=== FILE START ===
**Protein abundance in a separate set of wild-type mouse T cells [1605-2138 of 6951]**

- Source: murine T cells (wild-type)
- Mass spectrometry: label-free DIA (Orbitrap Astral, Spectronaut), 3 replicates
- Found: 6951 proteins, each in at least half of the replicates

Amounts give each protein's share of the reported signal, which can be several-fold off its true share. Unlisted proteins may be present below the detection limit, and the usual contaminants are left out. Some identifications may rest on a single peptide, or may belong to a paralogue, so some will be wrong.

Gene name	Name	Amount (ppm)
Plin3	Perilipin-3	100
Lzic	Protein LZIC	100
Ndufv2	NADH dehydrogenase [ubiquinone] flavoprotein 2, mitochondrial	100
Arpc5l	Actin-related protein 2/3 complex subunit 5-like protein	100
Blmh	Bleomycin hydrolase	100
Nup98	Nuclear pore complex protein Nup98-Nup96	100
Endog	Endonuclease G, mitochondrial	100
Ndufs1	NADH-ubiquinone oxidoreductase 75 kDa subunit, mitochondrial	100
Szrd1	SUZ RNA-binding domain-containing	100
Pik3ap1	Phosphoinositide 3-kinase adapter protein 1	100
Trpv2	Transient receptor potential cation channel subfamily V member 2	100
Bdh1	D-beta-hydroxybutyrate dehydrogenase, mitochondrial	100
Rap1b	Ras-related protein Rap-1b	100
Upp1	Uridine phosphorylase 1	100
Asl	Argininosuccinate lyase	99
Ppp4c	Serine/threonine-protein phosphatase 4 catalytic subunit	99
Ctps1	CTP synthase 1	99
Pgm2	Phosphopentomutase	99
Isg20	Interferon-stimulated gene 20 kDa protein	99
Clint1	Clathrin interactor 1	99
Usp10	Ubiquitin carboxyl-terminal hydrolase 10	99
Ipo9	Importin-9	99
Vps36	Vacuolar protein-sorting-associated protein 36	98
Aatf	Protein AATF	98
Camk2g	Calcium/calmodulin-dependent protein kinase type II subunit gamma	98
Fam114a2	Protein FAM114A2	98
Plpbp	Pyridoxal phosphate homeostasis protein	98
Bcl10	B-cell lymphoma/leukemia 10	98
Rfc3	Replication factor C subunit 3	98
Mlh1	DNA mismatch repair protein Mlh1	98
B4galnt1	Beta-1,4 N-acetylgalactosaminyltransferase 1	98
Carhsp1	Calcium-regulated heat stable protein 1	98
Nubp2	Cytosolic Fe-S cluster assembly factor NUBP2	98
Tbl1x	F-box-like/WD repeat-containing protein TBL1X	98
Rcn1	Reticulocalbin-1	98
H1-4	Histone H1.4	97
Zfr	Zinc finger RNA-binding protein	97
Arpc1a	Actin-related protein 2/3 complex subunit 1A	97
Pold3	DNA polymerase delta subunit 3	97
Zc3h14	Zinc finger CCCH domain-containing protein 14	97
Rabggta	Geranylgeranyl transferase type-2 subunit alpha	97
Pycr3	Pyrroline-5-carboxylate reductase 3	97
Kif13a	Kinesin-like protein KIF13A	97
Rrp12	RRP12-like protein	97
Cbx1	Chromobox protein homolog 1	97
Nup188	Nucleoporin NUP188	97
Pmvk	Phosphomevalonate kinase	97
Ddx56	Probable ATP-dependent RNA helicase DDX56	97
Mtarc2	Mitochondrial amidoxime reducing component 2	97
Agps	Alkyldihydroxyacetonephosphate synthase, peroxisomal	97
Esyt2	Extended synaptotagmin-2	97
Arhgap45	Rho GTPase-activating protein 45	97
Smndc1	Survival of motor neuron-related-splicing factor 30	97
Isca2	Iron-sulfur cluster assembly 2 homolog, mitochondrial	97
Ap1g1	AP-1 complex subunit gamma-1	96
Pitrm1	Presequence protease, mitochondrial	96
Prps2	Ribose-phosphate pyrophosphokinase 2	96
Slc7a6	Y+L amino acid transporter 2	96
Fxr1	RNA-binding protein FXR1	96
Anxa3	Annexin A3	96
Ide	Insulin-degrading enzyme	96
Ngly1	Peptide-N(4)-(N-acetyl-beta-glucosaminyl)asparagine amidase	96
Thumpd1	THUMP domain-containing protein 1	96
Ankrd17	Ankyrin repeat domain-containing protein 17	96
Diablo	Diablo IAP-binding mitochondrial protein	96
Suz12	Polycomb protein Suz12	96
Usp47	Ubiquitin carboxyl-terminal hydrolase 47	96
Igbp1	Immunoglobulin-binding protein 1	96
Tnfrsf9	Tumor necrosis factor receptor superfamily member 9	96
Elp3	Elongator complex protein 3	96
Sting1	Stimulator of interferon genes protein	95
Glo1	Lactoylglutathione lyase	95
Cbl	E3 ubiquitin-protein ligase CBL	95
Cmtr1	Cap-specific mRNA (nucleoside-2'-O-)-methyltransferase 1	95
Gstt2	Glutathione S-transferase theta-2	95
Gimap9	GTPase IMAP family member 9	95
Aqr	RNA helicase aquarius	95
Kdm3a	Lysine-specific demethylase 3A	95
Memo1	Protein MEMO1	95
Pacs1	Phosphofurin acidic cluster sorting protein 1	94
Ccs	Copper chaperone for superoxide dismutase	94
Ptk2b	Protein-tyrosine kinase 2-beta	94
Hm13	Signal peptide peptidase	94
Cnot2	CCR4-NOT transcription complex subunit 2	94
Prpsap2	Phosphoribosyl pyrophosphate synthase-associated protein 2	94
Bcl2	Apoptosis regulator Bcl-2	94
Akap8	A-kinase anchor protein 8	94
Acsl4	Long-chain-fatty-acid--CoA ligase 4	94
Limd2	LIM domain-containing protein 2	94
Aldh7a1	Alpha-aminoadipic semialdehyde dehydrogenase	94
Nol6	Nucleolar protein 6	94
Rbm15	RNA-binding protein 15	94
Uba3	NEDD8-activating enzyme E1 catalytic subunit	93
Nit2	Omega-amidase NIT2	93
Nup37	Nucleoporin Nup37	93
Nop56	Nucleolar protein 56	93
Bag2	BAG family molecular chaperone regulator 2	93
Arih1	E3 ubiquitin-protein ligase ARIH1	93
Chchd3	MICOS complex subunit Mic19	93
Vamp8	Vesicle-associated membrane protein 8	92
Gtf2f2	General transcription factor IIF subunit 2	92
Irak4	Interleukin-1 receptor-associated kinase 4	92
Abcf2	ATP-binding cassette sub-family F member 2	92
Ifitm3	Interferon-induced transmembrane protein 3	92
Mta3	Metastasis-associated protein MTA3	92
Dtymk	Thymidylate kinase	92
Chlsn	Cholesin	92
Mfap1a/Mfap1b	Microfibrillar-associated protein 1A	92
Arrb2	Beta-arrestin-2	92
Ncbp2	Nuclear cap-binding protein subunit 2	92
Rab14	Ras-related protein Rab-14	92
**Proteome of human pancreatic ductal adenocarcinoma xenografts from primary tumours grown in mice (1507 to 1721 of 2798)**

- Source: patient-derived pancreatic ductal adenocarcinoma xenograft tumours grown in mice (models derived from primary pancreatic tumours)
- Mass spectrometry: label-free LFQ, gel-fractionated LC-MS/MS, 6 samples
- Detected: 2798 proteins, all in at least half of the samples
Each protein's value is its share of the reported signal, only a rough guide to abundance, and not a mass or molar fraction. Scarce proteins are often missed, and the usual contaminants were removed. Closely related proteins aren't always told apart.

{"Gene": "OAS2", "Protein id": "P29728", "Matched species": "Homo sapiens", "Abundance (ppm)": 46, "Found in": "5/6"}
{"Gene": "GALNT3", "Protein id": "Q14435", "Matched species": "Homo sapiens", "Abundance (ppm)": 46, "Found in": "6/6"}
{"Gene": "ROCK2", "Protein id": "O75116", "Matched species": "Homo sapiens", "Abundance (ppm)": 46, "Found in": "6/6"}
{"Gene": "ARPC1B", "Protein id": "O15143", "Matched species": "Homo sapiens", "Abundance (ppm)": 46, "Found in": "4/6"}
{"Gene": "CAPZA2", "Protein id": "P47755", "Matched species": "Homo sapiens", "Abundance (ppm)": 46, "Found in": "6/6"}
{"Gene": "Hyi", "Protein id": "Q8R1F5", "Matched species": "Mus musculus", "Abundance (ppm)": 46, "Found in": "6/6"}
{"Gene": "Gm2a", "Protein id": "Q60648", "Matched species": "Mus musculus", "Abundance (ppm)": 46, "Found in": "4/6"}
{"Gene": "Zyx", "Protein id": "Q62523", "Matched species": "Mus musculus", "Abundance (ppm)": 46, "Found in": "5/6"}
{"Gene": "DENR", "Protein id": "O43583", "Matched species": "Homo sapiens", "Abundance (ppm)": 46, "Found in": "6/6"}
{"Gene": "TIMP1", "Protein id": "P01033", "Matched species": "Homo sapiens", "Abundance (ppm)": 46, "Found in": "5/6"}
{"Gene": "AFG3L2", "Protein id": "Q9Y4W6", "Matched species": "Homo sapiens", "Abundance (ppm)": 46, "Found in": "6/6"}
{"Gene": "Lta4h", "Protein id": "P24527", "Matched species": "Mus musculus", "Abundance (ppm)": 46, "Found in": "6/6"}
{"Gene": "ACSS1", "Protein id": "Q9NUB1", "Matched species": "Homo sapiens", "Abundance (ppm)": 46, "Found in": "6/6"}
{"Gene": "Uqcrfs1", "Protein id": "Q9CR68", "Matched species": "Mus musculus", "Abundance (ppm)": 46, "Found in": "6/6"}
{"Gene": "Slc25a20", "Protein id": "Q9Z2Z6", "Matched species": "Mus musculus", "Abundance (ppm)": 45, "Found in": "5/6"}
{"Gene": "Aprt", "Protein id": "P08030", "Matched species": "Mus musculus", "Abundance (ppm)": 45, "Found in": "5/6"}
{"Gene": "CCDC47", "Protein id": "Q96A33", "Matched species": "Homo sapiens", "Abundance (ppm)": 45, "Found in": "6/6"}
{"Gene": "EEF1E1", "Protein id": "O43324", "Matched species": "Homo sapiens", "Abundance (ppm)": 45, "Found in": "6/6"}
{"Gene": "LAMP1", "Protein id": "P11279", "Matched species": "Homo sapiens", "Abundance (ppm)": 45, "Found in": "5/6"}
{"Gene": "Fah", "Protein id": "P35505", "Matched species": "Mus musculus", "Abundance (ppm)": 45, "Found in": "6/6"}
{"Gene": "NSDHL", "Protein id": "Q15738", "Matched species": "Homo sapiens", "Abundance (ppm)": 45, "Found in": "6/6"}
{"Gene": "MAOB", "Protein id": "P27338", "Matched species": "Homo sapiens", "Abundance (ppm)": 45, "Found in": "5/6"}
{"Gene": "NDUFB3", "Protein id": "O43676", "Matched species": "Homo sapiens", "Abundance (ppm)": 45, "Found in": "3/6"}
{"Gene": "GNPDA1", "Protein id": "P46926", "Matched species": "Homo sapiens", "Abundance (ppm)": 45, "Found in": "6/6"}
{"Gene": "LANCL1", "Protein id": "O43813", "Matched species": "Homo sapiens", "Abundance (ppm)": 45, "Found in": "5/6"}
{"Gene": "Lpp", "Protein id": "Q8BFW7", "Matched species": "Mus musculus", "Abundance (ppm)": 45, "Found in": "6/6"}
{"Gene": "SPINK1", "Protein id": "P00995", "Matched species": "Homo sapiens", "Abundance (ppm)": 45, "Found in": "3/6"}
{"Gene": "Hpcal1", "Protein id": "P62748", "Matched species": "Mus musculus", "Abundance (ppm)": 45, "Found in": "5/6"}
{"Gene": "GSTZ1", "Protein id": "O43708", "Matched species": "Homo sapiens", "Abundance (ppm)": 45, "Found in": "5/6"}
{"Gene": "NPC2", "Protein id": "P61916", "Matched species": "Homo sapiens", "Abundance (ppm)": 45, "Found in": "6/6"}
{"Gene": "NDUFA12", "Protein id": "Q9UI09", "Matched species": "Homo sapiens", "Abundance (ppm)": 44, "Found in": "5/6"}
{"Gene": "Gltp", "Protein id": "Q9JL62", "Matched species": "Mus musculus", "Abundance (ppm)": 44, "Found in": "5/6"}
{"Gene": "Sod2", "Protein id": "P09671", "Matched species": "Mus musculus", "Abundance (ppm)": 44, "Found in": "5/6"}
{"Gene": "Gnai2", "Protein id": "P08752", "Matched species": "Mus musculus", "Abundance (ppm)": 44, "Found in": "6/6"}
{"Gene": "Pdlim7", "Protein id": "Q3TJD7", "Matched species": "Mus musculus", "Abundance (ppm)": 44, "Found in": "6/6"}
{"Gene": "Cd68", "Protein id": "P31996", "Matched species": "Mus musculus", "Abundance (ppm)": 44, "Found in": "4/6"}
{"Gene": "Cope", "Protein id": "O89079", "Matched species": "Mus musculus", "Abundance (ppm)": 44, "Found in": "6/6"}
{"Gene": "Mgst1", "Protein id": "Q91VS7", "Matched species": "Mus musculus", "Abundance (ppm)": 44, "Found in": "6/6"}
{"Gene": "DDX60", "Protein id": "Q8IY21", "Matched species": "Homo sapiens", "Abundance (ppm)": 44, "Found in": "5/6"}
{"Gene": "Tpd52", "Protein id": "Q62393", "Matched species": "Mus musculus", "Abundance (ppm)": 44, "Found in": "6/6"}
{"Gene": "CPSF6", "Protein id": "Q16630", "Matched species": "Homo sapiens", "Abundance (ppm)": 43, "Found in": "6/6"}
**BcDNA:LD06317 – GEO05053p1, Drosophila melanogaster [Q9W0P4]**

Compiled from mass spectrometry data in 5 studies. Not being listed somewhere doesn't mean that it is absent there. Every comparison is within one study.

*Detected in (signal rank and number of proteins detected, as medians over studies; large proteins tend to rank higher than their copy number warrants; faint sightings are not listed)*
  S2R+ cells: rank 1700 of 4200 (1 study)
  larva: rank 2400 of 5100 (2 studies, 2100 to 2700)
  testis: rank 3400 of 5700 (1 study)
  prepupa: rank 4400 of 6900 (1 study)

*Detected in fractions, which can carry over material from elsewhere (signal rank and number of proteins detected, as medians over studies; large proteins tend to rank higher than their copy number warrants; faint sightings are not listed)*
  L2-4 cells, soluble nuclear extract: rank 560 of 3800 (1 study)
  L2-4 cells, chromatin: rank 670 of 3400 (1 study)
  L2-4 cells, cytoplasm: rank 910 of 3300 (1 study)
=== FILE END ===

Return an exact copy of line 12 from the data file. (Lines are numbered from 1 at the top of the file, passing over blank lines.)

Nup98	Nuclear pore complex protein Nup98-Nup96	100